Watch Rare Footage of Jimi Hendrix Performing “Voodoo Child” in Maui, Plus a Trailer for a New Documentary on Jimi Hendrix’s Legendary Maui Performances (1970)


In June of 1969, the unique Jimi Hendrix Experience, the band that offered the sixties to its reigning guitar god, disbanded for excellent with the departure of Noel Redding following a messy Denver Pop Festival appearance. The tale of that gig sounds so apocalyptic—involving heroin, riots, and tear fuel—that it reads like cosmic foreshadowing of the tragedy to come back: the many years’ biggest psych-rockers cross out in a haze of smoke. Somewhat over 365 days later, Jimi is useless.

But if he gave the impression burned out in Denver, consistent with his bandmates, it was once no indication in any respect of the place his song was once headed. Much of the strain in the band got here from Hendrix’s readiness to embark on the following section of his evolution. After Redding left, he was once straight away changed by way of Billy Cox, who performed with Hendrix at Woodstock in the primary incarnation of the Band of Gypsys, with whom Hendrix recorded “Machine Gun,” described by way of musicologist Andy Aledort as “the premiere instance of his unheard of genius as a rock guitarist.”

In wildly improvisatory performances, Hendrix strove to include the novel strikes of Coltrane. He had “transcended the medium of rock song,” writes Aledort, “and set a completely new usual for the possible of electrical guitar.” The medicine intervened, once more, and after a disastrous gig at Madison Square Garden in January 1970, the Band of Gypsys broke up. Then, the Experience reformed, with Cox on bass and Mitch Mitchell on drums, and started recording and traveling the U.S.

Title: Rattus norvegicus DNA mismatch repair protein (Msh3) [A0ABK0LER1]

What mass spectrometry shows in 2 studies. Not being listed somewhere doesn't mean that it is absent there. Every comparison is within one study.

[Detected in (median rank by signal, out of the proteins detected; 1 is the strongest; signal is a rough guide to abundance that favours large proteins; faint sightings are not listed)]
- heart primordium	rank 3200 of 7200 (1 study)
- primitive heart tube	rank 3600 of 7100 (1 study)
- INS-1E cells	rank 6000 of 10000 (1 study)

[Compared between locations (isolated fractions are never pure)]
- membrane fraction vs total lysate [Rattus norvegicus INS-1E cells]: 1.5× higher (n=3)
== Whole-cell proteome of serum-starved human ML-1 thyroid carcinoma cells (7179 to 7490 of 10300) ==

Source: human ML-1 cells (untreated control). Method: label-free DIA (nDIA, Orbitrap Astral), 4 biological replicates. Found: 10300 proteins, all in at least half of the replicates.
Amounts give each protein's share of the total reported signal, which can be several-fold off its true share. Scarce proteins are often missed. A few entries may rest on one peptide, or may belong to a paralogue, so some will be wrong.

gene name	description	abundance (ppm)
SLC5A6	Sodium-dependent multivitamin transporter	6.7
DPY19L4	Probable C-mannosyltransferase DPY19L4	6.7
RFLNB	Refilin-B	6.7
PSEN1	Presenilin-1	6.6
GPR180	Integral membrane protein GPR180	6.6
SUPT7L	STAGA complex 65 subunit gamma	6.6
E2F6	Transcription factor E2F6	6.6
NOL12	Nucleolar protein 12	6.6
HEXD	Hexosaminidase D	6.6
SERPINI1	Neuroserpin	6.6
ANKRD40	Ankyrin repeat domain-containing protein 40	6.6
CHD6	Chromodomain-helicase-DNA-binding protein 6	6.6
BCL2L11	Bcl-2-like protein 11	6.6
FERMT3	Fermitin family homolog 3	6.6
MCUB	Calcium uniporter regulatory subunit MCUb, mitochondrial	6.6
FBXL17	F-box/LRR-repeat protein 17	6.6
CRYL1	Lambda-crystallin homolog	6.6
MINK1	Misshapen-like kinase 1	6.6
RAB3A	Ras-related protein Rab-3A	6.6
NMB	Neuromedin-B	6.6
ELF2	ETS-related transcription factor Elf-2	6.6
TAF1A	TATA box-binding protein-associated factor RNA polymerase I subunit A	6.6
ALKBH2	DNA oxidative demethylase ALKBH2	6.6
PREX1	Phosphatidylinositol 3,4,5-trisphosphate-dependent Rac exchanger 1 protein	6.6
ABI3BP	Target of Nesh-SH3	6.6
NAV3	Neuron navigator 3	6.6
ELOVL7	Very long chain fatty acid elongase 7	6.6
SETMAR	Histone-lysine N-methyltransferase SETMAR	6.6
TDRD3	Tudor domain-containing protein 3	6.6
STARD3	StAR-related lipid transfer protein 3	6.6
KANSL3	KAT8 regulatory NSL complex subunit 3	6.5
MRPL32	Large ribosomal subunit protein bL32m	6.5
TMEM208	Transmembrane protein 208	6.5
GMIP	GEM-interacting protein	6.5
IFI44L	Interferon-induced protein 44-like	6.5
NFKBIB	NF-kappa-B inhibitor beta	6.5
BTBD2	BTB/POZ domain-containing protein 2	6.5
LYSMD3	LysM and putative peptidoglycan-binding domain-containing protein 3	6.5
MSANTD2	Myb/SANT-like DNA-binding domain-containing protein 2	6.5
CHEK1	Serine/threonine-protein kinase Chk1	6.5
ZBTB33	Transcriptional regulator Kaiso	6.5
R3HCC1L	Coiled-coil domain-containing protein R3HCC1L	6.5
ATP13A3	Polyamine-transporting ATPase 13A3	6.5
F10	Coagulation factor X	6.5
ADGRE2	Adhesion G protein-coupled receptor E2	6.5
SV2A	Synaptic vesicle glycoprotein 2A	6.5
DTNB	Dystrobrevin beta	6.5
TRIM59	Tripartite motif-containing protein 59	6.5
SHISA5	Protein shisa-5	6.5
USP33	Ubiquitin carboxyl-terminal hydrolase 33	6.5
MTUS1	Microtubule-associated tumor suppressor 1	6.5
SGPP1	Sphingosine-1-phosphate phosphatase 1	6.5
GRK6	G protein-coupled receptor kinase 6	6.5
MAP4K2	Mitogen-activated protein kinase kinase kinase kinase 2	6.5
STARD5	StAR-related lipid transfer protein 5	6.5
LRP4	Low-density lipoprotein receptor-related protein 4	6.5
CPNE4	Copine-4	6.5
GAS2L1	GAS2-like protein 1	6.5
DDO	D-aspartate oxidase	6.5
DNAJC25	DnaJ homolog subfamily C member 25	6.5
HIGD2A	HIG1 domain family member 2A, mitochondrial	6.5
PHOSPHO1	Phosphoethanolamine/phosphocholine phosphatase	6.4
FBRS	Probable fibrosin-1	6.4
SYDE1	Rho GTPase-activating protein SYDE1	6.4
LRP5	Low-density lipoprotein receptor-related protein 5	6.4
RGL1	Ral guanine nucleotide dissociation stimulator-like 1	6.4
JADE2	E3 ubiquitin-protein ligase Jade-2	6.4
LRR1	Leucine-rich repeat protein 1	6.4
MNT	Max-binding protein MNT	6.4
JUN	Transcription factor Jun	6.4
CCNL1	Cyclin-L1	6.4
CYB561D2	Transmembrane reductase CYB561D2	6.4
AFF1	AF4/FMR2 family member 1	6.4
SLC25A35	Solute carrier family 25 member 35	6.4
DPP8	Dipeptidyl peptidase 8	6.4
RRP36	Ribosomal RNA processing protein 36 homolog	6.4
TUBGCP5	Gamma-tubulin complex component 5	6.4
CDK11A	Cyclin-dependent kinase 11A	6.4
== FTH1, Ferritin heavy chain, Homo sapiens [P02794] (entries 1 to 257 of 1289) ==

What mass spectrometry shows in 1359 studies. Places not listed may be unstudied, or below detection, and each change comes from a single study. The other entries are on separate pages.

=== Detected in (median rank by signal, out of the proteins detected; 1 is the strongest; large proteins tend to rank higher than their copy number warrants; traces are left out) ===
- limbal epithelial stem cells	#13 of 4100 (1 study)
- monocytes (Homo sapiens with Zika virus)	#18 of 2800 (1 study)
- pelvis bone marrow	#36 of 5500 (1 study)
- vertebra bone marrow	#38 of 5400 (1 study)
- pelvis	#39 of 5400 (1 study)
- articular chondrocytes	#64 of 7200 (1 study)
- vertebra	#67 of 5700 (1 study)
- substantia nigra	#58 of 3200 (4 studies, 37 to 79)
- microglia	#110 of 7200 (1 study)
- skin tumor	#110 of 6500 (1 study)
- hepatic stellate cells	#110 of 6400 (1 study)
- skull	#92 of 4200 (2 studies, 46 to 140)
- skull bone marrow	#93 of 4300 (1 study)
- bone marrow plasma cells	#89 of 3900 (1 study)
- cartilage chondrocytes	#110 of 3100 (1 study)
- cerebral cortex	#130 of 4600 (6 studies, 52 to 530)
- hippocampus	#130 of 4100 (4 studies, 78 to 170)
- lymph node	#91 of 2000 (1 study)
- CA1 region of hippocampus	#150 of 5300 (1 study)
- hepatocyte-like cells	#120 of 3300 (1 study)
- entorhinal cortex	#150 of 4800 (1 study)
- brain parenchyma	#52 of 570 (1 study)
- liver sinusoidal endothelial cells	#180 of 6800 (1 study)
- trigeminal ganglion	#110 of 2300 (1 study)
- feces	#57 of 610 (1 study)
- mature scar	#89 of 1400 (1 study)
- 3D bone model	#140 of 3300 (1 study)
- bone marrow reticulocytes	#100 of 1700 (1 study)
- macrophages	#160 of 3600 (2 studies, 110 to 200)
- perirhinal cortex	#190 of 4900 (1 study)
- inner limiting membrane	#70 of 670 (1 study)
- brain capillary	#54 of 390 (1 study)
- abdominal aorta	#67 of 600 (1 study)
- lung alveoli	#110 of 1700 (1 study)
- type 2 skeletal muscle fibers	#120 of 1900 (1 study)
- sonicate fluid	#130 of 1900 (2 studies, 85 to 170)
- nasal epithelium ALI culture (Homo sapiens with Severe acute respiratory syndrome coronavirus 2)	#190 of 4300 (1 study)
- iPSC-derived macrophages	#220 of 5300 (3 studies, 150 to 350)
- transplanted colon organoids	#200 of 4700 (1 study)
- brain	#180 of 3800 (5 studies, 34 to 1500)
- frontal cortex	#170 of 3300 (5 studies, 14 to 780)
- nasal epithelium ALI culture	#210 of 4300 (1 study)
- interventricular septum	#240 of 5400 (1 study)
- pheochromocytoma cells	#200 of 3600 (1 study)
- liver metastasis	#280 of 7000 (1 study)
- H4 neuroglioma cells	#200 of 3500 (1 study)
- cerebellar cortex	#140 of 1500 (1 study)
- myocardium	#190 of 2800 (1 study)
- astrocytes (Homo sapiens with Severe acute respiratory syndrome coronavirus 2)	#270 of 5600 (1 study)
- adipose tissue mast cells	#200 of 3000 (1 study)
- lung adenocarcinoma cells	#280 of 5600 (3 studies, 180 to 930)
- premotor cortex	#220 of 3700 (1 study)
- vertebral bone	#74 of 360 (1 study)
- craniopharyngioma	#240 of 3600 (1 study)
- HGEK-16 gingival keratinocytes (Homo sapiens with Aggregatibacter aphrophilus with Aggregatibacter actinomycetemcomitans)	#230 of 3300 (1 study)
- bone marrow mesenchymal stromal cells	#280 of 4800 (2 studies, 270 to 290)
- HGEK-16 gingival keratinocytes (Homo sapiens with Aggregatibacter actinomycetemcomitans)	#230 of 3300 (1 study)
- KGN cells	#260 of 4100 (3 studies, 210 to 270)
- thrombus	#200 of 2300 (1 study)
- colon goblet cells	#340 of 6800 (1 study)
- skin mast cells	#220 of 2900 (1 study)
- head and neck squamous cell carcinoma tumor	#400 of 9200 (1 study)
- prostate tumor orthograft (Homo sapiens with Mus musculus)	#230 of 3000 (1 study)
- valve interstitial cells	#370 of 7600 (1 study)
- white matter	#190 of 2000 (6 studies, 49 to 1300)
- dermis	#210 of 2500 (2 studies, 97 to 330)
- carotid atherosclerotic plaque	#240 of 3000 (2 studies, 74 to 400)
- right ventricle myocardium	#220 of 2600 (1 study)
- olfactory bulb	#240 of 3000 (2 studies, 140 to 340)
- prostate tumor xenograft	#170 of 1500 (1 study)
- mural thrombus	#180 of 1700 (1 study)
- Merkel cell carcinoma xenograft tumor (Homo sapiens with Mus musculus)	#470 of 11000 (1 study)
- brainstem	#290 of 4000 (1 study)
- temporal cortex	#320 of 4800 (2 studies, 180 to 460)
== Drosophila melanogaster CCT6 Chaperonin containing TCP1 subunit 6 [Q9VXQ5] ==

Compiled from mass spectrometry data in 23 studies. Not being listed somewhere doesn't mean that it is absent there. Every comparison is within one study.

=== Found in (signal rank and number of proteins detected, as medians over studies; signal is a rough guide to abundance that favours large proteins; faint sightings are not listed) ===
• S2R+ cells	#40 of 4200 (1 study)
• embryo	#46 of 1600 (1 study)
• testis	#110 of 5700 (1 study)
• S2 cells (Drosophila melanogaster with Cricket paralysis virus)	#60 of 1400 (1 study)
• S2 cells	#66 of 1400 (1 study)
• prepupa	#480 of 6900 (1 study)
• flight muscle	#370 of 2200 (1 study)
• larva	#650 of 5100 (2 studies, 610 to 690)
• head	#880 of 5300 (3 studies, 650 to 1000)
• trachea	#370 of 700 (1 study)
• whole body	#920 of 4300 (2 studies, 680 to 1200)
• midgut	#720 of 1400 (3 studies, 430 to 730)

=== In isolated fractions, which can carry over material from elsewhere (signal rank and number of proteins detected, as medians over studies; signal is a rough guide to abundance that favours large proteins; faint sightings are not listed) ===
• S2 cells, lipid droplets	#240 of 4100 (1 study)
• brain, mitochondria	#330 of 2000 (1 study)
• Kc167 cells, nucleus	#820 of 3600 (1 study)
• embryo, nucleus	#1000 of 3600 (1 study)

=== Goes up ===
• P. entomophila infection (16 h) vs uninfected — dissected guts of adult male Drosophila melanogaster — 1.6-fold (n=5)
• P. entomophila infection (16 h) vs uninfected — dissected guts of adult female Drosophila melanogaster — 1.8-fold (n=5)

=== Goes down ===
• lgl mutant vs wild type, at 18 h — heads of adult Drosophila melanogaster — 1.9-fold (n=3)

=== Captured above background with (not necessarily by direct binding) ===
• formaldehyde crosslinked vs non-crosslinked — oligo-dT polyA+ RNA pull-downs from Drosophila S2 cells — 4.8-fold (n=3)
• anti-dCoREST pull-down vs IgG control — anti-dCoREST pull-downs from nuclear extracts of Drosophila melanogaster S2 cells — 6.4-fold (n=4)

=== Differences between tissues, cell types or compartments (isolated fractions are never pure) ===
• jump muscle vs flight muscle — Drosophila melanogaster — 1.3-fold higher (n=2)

When Jimi wasn’t too top to play, he delivered some of essentially the most blistering performances of his occupation, together with two mythical units in Hawaii in July, on the foot of Haleakala volcano, that will finally end up being his ultimate live performance appearances in the U.S. These units weren’t, in truth, scheduled excursion stops however over 50 mins of efficiency for a semi-fictional psychedelic movie known as Rainbow Bridge, infamous for making little sense and for chopping virtually all of the promised are living photos of Hendrix’s efficiency, angering everybody who noticed it.

The movie’s promised soundtrack by no means materialized, and fanatics have lengthy coveted those recordings, particularly the second one set, “a checking out flooring,” one fan writes, “for his new path.” Now, they’re in the end getting an reliable unencumber, on CD, Blu-Ray, and LP on November 20th. (See a complete tracklist of the two sets here.) This is not any outtakes & rarities money take hold of, however an crucial report of Hendrix on the top of his powers, 365 days after the Experience looked as if it would crash and burn. See for your self in the clip of “Voodoo Child (Slight Return)” on the best.

It’s too unhealthy that this top level of Hendrix’s ultimate yr has been overshadowed by way of the dismal failure of the movie that made it occur. But a new documentary, Music, Money, Madness… Jimi Hendrix in Maui objectives to revive this episode of Hendrix historical past. Coming out on the similar day because the are living recordings, November 20th, the movie (see trailer above) contains extra are living Hendrix photos than seemed in Rainbow Bridge, and tells the tale of how a horrible film were given made across the biggest rock musician of the day. The performances that did not make the lower inform some other tale—about how Hendrix was once, once more, doing issues with the guitar that nobody had ever finished prior to.

by the use of Boing Boing

Related Content:  

Hear the Last Time the Jimi Hendrix Experience Ever Played Together: The Riotous Denver Pop Festival of 1969

See a Full Jimi Hendrix Experience Concert on Restored Footage Thought Lost for 35 Years

Jimi Hendrix’s Final Interview on September 11, 1970: Listen to the Complete Audio

Josh Jones is a author and musician primarily based in Durham, NC. Follow him at @jdmagness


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